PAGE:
The Parliament of Ghana has approved a $35m facility from the World Bank towards the fight against Covid-19 in the country.
The facility is expected to be an Emergency Response Efforts of government for their fight against the coronavirus disease.
Accordingly, proceeds from the facility will account for part of the $100 million government announced to finance the country’s pandemic response.
A rapid credit facility from the World Bank dedicated for the fight against COVID-19 will be used to disburse the funds.
Member of the Finance Committee in Ghana’s Parliament, John Jinapor, had earlier mentioned that this was government’s way of securing the needed $100 million.
Mr Jinapor further stated that the remaining amount would be from the Greater Accra Resilient and Intergrated Development (GARID).
“This is another loan from the International Development Authority (IDA) of the World Bank,” he said.
Reports also indicates that Ghana has reached out to the International Monetary Fund (IMF) for financial support.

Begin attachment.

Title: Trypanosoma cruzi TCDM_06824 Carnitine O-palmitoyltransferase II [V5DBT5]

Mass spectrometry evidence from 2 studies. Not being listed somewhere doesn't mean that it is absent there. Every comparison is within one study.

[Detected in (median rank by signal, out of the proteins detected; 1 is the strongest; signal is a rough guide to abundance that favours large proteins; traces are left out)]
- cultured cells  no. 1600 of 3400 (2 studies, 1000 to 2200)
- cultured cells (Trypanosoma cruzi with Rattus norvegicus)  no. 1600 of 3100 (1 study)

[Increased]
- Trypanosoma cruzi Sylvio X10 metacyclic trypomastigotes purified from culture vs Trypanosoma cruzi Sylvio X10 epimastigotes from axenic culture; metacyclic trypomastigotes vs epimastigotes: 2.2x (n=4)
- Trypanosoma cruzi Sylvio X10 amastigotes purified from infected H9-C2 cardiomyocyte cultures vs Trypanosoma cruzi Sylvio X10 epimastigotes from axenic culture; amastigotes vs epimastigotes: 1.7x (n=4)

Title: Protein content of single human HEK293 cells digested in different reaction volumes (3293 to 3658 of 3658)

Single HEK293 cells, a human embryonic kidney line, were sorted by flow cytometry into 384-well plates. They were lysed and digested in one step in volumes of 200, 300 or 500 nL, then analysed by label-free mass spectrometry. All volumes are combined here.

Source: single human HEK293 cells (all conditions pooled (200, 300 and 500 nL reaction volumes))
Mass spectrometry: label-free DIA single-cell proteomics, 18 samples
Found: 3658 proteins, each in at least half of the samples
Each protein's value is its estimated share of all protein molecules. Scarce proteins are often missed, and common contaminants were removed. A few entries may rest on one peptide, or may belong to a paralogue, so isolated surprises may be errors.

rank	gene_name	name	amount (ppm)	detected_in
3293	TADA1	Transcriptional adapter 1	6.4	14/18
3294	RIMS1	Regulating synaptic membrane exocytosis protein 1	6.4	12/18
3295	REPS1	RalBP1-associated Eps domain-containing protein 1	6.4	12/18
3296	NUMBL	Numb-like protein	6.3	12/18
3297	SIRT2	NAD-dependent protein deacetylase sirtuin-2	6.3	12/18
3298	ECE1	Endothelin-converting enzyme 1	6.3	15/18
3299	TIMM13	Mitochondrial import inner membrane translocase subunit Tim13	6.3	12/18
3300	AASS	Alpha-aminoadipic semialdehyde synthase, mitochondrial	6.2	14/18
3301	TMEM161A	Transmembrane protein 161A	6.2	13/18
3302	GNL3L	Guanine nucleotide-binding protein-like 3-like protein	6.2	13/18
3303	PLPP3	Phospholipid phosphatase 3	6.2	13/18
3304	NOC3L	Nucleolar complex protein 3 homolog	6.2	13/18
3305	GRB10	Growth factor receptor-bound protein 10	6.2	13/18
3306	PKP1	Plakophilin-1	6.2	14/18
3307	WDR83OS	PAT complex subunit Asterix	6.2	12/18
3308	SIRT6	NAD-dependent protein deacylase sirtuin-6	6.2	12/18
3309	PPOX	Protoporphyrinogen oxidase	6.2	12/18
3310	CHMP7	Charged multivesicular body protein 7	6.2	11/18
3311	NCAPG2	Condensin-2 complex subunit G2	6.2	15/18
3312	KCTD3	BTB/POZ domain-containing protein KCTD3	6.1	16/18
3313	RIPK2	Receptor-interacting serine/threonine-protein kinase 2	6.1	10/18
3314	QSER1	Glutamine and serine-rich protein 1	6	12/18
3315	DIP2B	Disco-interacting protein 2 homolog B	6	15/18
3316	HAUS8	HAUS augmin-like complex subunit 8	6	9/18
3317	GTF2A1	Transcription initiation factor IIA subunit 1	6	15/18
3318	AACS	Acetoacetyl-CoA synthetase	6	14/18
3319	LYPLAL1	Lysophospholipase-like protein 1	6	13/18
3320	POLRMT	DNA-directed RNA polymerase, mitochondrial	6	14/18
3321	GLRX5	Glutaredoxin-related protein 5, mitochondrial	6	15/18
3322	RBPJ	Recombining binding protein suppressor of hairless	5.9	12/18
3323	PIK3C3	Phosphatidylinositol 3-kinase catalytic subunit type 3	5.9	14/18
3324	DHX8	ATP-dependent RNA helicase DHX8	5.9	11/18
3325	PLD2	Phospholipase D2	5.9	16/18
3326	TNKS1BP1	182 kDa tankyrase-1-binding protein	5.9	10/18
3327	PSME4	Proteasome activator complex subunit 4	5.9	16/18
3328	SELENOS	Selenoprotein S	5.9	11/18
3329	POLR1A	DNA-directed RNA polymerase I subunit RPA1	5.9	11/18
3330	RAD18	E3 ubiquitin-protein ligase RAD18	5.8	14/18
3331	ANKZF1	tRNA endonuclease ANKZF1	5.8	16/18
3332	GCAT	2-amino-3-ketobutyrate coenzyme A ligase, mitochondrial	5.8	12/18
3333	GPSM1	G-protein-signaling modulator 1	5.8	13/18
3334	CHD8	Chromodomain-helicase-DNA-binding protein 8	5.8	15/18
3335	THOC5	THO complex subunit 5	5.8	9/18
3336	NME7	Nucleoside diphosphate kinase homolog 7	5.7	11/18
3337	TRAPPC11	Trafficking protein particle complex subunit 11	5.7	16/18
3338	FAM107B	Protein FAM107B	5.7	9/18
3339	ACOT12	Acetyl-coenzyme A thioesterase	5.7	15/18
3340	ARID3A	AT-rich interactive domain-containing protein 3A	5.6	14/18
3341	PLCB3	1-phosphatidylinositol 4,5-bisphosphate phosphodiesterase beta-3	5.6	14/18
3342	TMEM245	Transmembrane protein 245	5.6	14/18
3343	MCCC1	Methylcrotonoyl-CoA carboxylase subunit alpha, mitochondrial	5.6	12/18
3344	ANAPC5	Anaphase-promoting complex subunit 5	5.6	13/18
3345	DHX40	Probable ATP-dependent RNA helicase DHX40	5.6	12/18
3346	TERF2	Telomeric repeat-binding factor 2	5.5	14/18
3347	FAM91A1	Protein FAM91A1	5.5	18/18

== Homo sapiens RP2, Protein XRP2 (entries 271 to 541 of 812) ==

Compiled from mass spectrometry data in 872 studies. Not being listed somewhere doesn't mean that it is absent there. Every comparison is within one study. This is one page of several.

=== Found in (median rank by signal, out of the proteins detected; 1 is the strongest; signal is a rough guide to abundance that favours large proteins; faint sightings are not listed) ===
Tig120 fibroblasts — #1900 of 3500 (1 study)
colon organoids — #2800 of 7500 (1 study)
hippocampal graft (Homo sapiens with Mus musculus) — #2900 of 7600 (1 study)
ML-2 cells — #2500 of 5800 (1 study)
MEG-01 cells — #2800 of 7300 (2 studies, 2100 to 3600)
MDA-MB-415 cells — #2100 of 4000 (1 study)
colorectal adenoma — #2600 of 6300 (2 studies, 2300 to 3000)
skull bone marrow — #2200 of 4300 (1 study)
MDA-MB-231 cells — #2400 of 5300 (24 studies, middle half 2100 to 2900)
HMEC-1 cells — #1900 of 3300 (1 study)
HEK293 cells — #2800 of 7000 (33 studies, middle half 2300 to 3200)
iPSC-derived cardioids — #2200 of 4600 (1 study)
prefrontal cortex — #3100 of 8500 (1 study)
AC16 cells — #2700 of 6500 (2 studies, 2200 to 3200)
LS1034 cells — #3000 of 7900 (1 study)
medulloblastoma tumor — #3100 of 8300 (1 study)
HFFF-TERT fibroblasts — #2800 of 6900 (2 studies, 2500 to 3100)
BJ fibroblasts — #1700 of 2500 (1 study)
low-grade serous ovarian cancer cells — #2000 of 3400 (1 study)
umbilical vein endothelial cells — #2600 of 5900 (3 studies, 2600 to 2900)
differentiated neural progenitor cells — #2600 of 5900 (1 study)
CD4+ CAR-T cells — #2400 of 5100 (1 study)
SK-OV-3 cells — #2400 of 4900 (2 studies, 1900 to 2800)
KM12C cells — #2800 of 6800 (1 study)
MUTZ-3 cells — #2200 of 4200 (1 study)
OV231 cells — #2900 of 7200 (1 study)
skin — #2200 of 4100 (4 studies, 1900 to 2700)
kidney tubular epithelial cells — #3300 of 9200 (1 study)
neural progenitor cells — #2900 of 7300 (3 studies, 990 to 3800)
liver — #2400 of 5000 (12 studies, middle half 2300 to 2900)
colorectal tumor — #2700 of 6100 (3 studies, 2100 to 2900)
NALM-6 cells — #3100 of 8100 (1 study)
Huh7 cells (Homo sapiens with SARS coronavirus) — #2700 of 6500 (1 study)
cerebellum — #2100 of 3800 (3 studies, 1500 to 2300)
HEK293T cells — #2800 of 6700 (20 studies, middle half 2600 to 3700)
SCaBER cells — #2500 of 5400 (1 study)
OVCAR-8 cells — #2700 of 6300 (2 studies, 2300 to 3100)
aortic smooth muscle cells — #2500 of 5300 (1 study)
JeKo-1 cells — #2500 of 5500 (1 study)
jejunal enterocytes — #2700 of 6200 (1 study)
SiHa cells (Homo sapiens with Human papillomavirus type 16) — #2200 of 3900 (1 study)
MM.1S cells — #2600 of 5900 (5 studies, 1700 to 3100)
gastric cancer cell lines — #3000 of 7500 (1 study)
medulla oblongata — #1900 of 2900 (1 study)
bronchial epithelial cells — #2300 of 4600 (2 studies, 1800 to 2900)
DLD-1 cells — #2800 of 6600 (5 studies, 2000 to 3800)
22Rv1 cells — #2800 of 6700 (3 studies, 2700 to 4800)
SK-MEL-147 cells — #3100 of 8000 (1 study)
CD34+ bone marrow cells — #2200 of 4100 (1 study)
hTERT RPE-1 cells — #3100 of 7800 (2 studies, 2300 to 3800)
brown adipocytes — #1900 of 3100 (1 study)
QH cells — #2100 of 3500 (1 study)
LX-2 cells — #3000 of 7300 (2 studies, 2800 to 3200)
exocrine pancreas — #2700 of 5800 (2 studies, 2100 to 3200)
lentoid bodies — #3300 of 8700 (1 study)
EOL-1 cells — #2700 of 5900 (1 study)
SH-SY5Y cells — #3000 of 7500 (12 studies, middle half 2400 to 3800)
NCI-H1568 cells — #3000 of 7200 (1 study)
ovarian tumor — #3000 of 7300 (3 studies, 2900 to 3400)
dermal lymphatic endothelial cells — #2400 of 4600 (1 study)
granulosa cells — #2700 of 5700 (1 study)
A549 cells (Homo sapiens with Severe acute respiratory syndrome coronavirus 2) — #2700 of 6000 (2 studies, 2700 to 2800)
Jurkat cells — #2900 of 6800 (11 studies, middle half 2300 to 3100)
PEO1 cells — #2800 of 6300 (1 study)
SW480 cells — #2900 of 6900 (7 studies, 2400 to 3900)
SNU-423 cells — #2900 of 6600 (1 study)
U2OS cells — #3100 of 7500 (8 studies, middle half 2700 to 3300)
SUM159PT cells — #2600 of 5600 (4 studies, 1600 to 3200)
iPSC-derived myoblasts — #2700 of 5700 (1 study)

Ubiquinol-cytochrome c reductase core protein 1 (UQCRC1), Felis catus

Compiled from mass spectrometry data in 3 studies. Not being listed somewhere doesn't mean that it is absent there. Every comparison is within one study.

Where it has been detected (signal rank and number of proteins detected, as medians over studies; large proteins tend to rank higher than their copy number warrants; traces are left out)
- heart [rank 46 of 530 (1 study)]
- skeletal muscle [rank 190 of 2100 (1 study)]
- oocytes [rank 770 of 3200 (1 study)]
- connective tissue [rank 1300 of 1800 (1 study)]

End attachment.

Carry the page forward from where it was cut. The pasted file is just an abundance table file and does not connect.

This was disclosed in a press release by IMF that government had requested a rapid credit facility disbursement to help the country address the economic impact of the coronavirus outbreak.
Meanwhile, Ghana being member of the International Development Association (IDA) countries could benefit from temporary debt relief during this COVID-19 pandemic as the World Bank Group and International Monetary Fund have called “on all official bilateral creditors to suspend debt payments from IDA countries that request forbearance.”
African Entertainment understands that the West African nation’s Finance Minister, Ken Ofori Atta, in his recent address to Parliament, observed that the cumulative effect of the pandemic will cost the country GHC9.505 billion.
He revealed that the GHC1 billion Coronavirus Alleviation Programme will also be funded from the Ghana Stabilization Fund.
In other to enable government to successfully solve the economic impact of the pandemic with the excess funds, Mr Ofori Atta is appealing to Parliament for their support to amend the laws to lower the cap of the Stabilisation Fund from $300 million to $100 million.
By Beatrice Sowah